The Morning News Tournament of Books, sponsored by Powell’s Books, is an annual battle royale amongst the top novels in “literary fiction” published throughout the year. Read more about this year’s tournament »
The Roadby CORMAC McCARTHY
Against the Dayby THOMAS PYNCHON
WARNER: For me, by far the best part of the Tournament of Books is the transparency, a function of the structure for sure, but a byproduct of the judges’ willingness to tell it exactly as they saw it as well.
So here we have Andrew Womack being the third out of four judges to admit to being defeated by Against the Day with the flu apparently playing a contributing factor in this case. Props for the effort, though. I had my own recent bout with this plague and couldn’t manage to read the dosage guidelines on the Tylenol PMresulting in a three-day comalet alone a thousand-page novel.
Let this honesty spread to the awards where authors receive cash prizes and crystal figurines instead of live fowl. Imagine the National Book Award or Pulitzer juries actually releasing the transcripts of their deliberations so we can find out what really happened. Don’t you think it’s entirely possible that when faced with 20 books to consider for a prize that three-quarters of the judging panel just says no to Pynchon’s latest whale when it comes time to give it a look? Don’t get me wrong. I like Pynchon. I think he’s an absolute giant in American literature. I’ve read just about all his books, but in each case it was a mission, a commitment, as in, this month I’m not going to do the dishes or speak to my family or bathe because I’m reading Gravity’s Rainbow. This is what makes Pynchon great, but perhaps also what makes him a bad bet for literary awards.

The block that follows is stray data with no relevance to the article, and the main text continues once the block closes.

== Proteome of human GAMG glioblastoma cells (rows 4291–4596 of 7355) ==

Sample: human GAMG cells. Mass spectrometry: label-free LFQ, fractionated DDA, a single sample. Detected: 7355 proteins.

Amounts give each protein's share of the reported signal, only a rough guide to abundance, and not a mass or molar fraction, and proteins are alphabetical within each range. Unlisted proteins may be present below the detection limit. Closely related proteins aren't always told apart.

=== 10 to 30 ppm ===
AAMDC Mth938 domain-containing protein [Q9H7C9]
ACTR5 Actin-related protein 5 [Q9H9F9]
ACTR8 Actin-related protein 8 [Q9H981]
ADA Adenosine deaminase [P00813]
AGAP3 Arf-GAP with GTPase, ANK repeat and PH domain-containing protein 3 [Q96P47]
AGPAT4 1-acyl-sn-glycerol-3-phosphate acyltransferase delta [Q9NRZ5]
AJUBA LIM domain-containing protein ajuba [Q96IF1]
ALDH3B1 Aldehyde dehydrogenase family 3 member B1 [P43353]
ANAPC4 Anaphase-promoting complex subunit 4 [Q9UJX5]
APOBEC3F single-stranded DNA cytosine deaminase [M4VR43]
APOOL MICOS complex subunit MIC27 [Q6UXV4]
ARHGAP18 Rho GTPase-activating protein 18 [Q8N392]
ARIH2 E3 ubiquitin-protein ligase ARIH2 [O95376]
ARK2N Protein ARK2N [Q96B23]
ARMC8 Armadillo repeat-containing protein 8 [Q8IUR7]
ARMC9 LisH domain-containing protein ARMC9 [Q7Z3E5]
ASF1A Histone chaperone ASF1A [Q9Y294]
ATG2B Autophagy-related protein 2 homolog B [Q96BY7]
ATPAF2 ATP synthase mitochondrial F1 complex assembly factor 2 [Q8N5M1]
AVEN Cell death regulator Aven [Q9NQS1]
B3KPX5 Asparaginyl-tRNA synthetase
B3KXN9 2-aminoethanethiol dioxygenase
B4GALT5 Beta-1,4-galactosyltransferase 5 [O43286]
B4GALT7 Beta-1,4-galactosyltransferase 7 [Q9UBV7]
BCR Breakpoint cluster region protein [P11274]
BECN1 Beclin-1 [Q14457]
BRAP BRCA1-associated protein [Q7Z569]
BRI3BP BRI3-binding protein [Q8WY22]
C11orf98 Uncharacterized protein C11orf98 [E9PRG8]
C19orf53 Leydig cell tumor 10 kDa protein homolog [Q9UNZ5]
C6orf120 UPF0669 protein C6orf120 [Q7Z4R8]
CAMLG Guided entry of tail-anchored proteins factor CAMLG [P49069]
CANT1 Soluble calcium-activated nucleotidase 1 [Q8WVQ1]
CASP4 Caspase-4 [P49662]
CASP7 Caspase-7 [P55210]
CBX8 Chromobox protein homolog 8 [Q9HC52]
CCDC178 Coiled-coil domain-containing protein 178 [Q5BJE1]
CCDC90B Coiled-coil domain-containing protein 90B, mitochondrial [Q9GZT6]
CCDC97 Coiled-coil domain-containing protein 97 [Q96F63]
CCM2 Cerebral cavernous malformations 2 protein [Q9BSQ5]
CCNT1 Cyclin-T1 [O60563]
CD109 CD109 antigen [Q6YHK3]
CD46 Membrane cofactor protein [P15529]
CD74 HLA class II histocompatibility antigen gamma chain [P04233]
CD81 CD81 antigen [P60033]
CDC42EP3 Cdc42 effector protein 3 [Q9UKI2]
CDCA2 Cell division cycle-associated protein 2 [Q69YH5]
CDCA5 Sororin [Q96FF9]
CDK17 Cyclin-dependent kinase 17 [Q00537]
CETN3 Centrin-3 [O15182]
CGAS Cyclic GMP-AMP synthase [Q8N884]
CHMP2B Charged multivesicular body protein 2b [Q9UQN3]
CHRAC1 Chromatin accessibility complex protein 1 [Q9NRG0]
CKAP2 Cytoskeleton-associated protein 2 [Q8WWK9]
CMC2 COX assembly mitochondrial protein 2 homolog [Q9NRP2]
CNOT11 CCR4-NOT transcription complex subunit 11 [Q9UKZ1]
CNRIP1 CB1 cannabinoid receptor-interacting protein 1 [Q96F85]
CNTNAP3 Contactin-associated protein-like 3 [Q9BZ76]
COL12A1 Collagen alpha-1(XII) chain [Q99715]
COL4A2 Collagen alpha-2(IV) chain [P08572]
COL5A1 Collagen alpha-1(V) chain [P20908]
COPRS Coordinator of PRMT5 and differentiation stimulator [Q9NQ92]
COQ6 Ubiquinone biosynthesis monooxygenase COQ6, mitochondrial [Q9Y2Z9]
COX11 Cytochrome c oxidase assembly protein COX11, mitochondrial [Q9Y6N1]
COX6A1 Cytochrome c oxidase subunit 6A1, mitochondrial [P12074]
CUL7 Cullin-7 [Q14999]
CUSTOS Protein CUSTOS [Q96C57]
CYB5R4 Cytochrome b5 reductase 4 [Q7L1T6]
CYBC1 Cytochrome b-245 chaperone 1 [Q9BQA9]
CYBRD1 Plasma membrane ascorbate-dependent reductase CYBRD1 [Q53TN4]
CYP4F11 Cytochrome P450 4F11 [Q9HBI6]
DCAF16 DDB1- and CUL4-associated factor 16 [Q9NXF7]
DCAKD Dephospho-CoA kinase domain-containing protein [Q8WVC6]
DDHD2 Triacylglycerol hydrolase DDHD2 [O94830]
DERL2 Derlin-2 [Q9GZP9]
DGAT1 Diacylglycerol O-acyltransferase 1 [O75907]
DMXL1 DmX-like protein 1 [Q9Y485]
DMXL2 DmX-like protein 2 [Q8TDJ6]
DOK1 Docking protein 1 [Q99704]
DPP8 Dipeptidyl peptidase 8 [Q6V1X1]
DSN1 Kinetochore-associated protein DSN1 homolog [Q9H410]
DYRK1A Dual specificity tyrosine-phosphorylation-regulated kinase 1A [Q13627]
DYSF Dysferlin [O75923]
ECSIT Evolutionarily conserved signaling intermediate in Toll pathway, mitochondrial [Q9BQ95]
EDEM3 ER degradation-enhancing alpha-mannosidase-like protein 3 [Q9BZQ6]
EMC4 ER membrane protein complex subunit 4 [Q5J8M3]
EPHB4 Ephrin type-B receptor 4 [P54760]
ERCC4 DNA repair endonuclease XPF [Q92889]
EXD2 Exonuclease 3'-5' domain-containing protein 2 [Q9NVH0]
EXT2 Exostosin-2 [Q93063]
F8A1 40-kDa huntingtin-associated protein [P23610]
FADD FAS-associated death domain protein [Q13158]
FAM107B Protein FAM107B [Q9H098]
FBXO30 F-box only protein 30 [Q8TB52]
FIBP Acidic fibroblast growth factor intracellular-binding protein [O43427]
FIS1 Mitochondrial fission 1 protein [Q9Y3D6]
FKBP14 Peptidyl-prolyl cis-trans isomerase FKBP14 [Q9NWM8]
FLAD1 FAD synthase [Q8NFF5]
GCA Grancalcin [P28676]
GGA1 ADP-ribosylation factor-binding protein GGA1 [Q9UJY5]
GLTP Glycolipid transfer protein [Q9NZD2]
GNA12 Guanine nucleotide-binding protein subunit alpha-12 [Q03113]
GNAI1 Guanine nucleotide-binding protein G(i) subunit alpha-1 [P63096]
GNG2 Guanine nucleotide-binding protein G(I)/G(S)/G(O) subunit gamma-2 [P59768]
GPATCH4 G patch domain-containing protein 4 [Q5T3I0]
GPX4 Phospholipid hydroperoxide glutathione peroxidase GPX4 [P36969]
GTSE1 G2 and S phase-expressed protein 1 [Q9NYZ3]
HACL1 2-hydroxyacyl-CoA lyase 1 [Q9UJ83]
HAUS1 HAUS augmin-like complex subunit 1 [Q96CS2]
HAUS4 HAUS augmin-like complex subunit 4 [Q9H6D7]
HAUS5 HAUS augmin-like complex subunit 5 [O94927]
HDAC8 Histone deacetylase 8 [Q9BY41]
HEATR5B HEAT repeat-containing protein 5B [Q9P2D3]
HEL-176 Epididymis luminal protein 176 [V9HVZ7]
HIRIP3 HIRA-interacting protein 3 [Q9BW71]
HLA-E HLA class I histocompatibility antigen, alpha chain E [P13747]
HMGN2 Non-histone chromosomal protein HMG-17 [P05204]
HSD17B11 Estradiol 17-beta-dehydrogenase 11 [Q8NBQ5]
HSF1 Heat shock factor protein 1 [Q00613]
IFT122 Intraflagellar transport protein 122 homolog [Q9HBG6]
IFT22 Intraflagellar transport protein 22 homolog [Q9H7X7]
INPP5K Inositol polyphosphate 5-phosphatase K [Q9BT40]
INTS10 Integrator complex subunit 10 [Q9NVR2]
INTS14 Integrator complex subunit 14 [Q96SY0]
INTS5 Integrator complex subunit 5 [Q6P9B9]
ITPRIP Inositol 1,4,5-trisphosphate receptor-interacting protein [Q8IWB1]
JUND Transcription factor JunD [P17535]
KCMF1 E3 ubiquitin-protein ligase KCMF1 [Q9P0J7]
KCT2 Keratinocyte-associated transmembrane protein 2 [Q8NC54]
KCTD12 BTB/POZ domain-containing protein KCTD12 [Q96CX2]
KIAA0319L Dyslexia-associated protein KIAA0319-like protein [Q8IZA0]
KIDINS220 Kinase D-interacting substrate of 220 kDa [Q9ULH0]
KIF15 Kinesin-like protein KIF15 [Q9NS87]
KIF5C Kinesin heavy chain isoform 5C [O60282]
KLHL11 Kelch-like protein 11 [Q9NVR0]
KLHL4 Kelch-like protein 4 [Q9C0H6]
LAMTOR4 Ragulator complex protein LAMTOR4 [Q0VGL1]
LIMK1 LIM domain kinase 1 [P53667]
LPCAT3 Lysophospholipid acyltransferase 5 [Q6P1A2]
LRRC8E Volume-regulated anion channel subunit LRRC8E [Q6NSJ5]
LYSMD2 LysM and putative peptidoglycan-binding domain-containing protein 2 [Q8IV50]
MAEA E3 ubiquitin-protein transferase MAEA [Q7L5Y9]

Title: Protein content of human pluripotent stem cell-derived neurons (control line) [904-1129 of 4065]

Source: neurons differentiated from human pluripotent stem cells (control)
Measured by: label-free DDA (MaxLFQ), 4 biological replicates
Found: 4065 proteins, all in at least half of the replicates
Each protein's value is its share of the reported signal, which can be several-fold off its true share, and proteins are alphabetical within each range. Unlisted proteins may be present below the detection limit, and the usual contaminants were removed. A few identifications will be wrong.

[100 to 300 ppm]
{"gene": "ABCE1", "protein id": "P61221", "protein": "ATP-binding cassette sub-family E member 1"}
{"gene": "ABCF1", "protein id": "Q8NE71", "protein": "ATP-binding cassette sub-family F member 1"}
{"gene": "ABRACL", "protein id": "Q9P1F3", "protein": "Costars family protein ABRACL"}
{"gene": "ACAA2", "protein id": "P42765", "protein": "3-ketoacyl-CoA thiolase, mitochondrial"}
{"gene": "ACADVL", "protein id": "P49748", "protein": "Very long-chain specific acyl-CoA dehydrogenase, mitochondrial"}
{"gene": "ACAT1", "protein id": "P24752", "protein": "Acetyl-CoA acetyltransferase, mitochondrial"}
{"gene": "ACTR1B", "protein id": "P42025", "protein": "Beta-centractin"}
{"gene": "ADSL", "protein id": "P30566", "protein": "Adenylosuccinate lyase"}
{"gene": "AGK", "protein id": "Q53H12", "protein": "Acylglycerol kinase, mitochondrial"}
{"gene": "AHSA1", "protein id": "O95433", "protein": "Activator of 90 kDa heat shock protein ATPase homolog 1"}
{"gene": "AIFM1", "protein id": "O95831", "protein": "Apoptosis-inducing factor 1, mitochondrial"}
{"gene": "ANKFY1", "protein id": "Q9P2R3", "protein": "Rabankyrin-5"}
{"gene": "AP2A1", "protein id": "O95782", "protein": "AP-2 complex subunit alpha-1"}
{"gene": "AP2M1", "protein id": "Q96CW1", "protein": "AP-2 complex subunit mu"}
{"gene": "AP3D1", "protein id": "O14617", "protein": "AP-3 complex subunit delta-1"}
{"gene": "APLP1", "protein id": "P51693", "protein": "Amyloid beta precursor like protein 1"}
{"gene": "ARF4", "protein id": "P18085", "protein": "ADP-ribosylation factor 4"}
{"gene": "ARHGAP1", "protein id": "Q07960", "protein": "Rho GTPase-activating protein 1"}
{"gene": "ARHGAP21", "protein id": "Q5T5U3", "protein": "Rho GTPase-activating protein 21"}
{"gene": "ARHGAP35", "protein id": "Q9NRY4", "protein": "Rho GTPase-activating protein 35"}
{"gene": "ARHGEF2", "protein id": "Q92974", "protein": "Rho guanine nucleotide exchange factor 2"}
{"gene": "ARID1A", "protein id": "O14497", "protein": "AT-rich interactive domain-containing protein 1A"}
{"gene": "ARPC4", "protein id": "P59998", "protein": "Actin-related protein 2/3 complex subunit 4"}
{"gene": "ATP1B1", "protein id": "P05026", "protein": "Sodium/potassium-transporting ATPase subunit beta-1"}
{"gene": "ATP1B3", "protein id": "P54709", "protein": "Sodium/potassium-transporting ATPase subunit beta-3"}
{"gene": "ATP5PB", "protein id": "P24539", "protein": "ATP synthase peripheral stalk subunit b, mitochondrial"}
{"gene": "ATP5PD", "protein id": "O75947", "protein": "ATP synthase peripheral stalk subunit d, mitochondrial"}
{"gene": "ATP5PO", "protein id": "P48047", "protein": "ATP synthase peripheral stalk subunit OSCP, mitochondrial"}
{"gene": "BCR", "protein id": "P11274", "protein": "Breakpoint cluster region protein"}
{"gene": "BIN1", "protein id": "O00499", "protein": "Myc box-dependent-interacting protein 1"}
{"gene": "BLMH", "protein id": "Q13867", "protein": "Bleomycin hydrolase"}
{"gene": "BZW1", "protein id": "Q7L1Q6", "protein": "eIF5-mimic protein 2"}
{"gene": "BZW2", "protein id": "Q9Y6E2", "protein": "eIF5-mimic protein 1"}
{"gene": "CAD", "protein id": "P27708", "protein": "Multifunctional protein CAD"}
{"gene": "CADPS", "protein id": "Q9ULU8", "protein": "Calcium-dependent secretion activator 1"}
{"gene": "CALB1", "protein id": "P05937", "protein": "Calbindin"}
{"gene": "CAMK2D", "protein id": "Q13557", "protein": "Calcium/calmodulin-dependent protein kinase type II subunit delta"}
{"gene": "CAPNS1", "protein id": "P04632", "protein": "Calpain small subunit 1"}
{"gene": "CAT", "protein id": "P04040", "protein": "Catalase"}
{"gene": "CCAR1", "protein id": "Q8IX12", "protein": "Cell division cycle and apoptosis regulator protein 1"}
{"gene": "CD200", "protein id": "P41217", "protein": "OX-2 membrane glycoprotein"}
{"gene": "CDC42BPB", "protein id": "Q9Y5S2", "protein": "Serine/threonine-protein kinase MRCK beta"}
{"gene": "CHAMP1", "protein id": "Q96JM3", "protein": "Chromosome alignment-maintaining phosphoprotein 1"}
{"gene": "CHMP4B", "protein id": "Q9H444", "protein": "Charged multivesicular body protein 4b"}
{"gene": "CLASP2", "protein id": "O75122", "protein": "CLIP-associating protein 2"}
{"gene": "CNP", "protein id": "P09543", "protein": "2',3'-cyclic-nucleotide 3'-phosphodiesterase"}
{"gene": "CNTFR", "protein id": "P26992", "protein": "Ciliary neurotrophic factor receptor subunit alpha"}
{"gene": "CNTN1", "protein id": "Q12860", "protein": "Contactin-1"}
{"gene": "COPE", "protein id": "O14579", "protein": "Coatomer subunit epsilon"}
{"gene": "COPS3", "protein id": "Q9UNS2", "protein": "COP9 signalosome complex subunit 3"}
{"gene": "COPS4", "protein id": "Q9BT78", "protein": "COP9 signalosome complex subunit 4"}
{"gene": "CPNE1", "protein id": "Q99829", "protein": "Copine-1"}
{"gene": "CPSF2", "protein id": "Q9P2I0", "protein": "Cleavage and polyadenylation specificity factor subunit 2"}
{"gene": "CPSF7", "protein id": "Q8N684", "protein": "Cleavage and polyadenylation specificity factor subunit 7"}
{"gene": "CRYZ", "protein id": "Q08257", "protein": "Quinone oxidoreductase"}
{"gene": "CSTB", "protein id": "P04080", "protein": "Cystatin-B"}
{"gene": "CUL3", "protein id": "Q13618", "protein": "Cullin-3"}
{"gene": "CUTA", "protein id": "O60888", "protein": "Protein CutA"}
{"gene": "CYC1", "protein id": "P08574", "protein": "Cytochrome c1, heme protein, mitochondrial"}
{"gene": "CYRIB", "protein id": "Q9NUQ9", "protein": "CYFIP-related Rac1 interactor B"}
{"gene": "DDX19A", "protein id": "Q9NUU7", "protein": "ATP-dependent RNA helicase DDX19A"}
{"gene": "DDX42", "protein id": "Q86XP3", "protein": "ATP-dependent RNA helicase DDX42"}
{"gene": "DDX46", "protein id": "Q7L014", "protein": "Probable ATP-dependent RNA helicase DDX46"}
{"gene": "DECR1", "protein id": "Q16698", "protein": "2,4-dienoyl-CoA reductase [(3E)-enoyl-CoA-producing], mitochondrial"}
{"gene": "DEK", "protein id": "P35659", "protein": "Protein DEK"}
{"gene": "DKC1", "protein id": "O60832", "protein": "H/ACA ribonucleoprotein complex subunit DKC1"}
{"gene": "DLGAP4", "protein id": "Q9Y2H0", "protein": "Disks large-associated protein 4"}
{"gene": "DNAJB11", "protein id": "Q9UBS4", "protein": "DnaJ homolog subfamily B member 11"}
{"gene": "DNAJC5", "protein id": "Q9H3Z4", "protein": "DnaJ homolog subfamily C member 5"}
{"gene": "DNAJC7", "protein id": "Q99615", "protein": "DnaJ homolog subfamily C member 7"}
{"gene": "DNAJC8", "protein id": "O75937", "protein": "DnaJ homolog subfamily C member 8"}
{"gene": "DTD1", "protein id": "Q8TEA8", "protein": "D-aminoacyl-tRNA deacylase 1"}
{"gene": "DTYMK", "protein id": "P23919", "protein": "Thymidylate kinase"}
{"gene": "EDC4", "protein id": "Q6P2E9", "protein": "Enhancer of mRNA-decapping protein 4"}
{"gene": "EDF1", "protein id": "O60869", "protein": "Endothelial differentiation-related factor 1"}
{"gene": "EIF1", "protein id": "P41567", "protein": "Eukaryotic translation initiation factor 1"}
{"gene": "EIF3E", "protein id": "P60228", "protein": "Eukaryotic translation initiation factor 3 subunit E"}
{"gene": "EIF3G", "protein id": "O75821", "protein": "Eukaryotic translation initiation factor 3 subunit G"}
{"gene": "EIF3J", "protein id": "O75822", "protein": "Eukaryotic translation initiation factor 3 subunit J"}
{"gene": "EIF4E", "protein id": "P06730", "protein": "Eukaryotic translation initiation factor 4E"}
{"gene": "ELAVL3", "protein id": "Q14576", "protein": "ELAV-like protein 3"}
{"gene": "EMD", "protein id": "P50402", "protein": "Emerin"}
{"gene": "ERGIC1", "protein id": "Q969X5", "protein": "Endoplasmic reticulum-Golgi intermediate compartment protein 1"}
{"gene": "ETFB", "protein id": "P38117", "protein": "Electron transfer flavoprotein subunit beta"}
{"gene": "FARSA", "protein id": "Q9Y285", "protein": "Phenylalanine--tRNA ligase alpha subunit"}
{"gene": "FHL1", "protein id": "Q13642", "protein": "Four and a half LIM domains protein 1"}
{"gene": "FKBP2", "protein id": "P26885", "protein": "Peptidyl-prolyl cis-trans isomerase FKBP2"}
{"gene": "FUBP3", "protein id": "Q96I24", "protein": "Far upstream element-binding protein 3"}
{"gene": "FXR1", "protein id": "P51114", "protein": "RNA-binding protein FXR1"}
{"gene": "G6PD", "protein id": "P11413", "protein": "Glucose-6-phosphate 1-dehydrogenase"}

If we could get him to come out of seclusion, perhaps we could ask him how he feels about being denied the Pulitzer and the Rooster.
GUILFOILE: Yeah, wouldn’t it be great if the Pulitzer committee would come out and say, We almost gave the award to Pynchon, but one of our judges had the flu and just couldn’t deal with him this week. Because you know that happens all the time.
But this was the battle of heavyweights that Tournament observers were waiting for. Pynchon was the battler who outlasted every judge and just wouldn’t die, and McCarthy was the man of destiny. A thrilling start to the Zombie Round.
Speaking of destiny, The Road’s move into the finals puts Brockman way out in front of the Book Bloggers’ Office Pool. The only thing that could keep his champagne corked at this point would be the loss tomorrow of the undefeated One Good Turn to Absurdistan, a top-seeded, first-round flop brought back to life by TMN readers.
Then things would get interesting. Stay in your seats everybody.